The Lil’wat Nation is working towards joining the First Nation Land Management (FNLM) Regime, which will give the Mount Currie Band greater control over lands and resources in the future.
Lil’wat was announced on Jan. 11 as one of eight First Nations across the country that have signed on to participate in the regime. By signing on to the FNLM Framework Agreement, Mount Currie is in the process of opting out of 34 land-related sections of the Indian Act.
“We are very pleased to be added as a signatory to the Framework Agreement,” said Chief Lucinda Phillips in a statement. “Our Lands and Resources team has been diligently working on this project for some time. Being added to this agreement demonstrates to the federal government our autonomy, our capacity and our skill in managing our own reserve lands. We look forward to continuing on this path of self-determination.”
First Nations that sign on to the agreement work to develop their own land code — which directs management of reserve lands, environment and resources — over a period of two years. Once drafted, the community must ratify the land code via referendum.
David Dorrans, Mount Currie’s director of lands and resources, said that relevant decision-making will be expedited and done internally once the Lil’wat Nation has its own land code enacted, which would replace about one-quarter of all Indian Act provisions.
“Rather than having sections of the Indian Act that require the minister or superintendent to approve or determine if something that we’ve done is for the benefit of the people … that ministerial approval will be removed and there will be an approval process through band council, or whatever the people determine,” said Dorrans. “It essentially takes the government control over those decisions, or its final say on those decisions, and places it in a process that Lil’wat have determined here.”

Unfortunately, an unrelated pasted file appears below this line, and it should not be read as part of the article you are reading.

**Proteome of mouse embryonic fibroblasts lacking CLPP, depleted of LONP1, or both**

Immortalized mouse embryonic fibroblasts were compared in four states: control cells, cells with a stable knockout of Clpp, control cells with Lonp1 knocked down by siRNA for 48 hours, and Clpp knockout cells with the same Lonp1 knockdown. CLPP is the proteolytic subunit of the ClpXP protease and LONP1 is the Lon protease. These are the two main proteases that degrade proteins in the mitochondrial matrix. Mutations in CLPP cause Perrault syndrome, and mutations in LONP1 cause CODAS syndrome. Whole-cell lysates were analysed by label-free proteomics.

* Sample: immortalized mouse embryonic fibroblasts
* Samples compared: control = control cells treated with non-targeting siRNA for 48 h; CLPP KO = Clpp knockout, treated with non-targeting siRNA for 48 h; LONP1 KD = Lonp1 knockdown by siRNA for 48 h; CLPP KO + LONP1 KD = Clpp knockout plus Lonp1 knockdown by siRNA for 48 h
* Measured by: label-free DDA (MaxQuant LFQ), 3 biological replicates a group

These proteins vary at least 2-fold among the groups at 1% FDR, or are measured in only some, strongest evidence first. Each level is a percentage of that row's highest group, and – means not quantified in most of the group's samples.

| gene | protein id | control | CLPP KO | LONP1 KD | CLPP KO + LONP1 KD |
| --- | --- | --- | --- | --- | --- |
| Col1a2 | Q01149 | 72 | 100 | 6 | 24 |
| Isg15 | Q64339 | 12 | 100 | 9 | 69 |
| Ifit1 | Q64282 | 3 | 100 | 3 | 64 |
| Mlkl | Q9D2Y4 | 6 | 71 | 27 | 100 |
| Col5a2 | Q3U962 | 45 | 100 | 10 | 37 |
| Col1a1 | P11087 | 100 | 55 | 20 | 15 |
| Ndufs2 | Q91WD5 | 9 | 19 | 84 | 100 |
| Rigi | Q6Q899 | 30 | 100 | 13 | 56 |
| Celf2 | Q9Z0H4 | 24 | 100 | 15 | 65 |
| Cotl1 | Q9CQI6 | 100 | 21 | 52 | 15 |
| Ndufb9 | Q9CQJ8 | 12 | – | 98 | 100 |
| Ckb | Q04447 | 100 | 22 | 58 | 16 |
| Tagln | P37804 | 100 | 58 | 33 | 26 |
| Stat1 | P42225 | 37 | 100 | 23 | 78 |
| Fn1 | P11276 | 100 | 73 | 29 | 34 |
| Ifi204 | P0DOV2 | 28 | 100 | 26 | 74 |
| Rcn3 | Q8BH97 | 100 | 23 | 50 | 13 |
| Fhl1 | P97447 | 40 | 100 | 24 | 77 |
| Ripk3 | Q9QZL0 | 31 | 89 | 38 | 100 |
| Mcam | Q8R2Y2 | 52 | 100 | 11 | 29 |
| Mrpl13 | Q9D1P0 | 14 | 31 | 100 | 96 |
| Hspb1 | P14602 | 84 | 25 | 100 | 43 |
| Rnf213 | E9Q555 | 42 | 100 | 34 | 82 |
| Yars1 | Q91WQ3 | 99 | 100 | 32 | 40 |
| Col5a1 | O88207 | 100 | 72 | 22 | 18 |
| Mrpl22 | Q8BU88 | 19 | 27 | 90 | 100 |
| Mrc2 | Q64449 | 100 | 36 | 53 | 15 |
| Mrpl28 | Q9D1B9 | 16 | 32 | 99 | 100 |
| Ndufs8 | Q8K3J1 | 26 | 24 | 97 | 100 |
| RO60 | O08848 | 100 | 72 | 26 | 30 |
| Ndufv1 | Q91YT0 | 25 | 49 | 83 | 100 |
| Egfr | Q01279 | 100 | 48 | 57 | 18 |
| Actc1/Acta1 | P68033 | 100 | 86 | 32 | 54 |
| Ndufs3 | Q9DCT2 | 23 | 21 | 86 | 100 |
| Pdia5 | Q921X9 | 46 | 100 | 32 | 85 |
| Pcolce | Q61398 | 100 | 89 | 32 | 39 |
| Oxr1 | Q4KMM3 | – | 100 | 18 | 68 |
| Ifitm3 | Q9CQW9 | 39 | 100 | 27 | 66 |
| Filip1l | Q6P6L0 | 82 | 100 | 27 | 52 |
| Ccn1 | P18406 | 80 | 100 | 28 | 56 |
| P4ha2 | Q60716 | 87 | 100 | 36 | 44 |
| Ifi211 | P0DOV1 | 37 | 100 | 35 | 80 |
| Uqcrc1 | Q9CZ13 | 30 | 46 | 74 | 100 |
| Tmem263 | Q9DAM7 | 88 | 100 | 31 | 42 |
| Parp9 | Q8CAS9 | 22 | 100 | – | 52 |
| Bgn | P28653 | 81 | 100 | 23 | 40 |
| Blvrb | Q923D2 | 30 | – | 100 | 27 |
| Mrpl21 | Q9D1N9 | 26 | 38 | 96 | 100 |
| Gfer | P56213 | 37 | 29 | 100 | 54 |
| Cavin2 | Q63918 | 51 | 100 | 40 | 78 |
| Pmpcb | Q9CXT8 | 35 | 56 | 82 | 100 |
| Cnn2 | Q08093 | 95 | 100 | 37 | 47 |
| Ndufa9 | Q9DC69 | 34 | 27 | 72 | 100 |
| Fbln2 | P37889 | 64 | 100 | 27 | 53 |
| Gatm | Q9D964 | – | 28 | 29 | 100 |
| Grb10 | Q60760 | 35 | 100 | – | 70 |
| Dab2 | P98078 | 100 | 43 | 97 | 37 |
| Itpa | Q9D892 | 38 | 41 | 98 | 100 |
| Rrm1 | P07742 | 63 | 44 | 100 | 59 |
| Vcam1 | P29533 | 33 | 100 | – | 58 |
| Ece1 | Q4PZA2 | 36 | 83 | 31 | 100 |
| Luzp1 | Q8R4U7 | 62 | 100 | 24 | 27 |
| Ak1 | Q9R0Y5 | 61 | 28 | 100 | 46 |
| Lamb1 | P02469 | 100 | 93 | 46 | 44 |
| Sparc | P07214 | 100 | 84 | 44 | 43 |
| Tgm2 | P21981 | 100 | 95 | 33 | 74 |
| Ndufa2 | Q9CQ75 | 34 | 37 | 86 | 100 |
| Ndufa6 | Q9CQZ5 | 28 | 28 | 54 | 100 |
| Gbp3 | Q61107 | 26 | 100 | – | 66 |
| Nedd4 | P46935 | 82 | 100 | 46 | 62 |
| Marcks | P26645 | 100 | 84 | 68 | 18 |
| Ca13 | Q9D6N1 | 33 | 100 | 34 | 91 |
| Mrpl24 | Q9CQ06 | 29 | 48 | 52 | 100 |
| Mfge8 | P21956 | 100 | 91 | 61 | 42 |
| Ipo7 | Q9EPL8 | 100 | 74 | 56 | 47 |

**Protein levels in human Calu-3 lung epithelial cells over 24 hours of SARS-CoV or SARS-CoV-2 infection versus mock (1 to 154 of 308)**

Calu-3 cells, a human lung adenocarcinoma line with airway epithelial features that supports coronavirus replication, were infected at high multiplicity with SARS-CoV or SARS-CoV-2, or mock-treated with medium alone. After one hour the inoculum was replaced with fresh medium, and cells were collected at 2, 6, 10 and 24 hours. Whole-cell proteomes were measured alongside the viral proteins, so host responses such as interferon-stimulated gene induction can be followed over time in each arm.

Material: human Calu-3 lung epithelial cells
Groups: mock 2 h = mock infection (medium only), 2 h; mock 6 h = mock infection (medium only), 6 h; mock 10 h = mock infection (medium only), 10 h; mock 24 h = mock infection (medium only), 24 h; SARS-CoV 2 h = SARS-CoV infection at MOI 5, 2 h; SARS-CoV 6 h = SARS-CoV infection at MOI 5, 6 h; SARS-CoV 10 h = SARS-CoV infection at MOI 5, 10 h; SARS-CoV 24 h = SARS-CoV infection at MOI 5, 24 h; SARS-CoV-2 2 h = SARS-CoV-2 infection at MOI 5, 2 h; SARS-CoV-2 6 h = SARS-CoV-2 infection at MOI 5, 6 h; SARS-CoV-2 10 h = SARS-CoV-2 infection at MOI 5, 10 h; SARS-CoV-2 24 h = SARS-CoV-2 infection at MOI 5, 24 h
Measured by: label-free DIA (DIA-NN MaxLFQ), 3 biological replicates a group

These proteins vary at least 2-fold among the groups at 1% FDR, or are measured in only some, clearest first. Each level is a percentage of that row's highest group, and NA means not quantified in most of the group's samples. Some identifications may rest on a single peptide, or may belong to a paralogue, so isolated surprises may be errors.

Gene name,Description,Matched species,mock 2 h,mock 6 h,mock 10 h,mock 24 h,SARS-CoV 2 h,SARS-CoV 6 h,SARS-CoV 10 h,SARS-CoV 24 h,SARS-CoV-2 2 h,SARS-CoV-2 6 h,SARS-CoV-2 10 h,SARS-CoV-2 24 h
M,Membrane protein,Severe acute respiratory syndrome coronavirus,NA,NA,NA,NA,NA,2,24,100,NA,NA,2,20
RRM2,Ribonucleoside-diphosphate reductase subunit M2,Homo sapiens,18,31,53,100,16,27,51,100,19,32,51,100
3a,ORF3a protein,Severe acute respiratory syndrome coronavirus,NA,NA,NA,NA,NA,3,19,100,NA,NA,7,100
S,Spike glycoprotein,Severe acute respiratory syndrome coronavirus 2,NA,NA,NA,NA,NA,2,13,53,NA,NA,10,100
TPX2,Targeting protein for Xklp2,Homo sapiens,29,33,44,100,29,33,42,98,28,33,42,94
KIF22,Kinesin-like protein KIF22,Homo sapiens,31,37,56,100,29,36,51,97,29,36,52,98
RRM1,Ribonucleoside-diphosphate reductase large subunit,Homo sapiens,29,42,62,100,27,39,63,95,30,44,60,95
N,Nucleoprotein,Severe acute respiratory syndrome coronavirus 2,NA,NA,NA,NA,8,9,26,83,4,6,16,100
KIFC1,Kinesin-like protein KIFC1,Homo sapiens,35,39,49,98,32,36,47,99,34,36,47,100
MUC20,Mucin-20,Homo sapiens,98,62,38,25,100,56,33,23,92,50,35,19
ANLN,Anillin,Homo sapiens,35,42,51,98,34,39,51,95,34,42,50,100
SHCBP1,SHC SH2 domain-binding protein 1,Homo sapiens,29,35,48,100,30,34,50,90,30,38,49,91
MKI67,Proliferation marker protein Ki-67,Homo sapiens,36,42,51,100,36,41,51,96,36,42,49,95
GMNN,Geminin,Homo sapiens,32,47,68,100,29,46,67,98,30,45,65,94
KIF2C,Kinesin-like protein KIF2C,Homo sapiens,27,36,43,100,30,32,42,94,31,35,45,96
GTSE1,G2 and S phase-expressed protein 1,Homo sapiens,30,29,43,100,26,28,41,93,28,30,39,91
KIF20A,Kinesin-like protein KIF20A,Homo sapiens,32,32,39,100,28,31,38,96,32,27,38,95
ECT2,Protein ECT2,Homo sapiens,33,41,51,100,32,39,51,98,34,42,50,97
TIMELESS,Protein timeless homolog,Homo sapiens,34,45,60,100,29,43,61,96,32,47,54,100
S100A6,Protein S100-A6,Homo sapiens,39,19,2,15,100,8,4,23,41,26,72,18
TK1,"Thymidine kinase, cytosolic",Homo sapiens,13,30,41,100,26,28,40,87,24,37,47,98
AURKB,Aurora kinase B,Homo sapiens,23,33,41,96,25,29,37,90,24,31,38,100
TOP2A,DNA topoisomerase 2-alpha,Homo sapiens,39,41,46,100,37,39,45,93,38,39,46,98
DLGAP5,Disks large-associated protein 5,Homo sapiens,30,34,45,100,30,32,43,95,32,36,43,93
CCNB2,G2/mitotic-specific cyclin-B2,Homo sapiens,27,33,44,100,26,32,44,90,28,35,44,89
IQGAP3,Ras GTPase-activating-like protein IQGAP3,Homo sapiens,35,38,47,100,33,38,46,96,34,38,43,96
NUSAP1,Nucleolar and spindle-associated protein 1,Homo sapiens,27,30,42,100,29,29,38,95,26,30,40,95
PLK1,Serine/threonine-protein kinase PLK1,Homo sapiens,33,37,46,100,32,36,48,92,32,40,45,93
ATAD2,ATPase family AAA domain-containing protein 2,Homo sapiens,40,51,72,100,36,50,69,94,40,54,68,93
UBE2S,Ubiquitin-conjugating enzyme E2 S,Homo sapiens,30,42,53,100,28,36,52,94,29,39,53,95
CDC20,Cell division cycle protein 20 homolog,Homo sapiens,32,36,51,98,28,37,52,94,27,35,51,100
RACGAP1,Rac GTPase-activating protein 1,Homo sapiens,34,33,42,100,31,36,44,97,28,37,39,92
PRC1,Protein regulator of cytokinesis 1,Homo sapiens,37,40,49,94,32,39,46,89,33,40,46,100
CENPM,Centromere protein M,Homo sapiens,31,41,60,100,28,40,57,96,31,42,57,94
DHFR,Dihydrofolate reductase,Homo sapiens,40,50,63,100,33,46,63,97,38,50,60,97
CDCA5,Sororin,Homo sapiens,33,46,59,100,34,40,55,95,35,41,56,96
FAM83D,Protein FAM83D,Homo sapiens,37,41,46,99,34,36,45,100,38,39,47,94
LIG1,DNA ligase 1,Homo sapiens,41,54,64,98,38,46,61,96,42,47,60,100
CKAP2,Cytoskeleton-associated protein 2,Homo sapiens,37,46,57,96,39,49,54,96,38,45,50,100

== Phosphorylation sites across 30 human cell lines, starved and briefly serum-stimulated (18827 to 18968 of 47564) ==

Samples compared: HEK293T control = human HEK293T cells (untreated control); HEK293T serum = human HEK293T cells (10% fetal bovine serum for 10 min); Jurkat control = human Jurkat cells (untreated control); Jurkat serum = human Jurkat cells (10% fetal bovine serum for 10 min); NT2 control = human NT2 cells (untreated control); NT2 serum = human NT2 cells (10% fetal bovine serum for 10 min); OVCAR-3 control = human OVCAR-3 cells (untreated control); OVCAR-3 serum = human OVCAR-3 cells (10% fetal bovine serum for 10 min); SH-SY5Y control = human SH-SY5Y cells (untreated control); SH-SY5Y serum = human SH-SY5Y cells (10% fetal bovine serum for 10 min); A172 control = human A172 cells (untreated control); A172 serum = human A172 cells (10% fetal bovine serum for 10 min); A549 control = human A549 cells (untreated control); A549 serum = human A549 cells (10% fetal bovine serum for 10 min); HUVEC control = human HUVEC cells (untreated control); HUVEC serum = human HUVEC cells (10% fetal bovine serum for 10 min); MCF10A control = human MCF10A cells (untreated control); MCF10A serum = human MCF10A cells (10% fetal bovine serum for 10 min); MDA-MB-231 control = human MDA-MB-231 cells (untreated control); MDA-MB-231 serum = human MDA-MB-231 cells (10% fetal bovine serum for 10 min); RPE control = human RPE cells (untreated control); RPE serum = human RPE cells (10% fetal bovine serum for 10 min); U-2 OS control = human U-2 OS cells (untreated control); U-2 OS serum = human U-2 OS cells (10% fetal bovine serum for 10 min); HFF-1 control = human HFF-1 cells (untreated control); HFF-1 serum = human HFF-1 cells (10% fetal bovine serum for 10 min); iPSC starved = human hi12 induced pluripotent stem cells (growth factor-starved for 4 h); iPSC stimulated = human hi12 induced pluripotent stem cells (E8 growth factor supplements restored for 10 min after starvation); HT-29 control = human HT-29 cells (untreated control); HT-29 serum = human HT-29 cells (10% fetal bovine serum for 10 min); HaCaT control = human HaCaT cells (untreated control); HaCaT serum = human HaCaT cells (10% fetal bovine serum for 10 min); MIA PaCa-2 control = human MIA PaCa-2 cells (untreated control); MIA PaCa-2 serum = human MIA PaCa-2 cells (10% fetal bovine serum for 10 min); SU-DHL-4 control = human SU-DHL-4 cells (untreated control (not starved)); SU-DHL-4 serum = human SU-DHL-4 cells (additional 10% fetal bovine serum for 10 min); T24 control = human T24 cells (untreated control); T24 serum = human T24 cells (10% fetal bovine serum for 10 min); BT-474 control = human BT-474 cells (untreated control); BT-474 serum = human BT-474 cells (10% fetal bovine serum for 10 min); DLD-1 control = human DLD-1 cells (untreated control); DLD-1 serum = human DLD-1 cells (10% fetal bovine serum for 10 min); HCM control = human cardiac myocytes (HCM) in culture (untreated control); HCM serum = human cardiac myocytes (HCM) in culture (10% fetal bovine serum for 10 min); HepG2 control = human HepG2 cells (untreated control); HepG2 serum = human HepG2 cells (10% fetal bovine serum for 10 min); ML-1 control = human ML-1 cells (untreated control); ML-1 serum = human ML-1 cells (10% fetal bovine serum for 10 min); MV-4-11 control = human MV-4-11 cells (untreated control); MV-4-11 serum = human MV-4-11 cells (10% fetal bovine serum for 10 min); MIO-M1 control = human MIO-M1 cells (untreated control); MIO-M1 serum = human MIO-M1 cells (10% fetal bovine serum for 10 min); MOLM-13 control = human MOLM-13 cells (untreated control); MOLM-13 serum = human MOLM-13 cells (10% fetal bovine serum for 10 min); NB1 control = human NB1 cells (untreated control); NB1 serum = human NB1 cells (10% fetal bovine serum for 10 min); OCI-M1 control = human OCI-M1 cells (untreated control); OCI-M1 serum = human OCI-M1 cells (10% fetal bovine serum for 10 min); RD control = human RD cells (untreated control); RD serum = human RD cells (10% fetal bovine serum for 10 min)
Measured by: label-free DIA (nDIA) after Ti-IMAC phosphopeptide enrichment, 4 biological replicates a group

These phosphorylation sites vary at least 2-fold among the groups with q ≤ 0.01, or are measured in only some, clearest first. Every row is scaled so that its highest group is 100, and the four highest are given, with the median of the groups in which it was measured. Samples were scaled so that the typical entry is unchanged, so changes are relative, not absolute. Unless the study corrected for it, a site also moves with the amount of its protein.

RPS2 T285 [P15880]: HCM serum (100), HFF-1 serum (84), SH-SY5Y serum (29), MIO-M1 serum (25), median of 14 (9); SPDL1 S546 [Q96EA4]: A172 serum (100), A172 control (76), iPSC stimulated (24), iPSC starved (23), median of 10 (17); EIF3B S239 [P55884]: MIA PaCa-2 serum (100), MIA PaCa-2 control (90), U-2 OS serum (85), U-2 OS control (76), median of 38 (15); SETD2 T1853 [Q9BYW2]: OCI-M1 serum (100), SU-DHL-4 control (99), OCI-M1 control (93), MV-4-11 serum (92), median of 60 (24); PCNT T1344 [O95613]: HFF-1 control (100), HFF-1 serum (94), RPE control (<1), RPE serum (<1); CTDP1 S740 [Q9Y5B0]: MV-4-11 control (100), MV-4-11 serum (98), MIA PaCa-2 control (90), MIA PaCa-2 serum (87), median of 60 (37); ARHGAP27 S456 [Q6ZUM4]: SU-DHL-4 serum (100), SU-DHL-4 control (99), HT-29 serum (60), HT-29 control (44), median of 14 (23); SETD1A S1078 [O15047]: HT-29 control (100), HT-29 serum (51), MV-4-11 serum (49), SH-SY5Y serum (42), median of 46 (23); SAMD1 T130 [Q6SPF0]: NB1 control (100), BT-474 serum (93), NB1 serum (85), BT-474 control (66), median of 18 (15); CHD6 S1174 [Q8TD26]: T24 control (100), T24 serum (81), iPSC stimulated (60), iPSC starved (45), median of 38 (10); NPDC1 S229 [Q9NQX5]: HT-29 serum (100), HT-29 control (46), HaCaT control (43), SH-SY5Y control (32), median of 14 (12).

Dorrans said a new land code can “fill in the gaps” of the Indian Act to address issues such as matrimonial property rights, as an example. He noted that Mount Currie joining the FNLM Regime will have no impact on other government jurisdictions.
The announcement of the eight new communities signing the framework brings the total number of First Nations who have or are in the process of enacting their own land codes to 69. The federal government is providing $3 million to be shared by the eight new signatories to establish land management plans.
According to Aboriginal Affairs and Northern Development Canada (AANDC), the FNLM Regime has helped many First Nations spur economic development by allowing them to make decisions “at the speed of business.”
“Many of the operational First Nations reported a 40 per cent increase in new business overall by band members and a 45 per cent increase into different types of business,” reads a section devoted to the FNLM Regime on the AANDC website.
Dorrans said local officials are hopeful that will be the case for Mount Currie, since it’s currently a “slow process” for entrepreneurs to gain the necessary ministerial approvals to conduct business on reserve land.
“If we want to set up a business on the reserve, or someone outside the reserve wants to set up, then, presumably, we’d have a process for that,” said Dorrans. “I say ‘presumably’ because it is going to be a process that’s driven by what the people want.”
Election weeks away
Elections for chief and council are coming up on March 9. A nomination meeting is scheduled for Saturday night (Jan. 26) at the Ullus Community Complex starting at 6 p.m. and lasting for at least three hours. Candidates for chief or the 12 positions on council can be orally nominated during the meeting. Visit www.lilwatblog.ca for more information.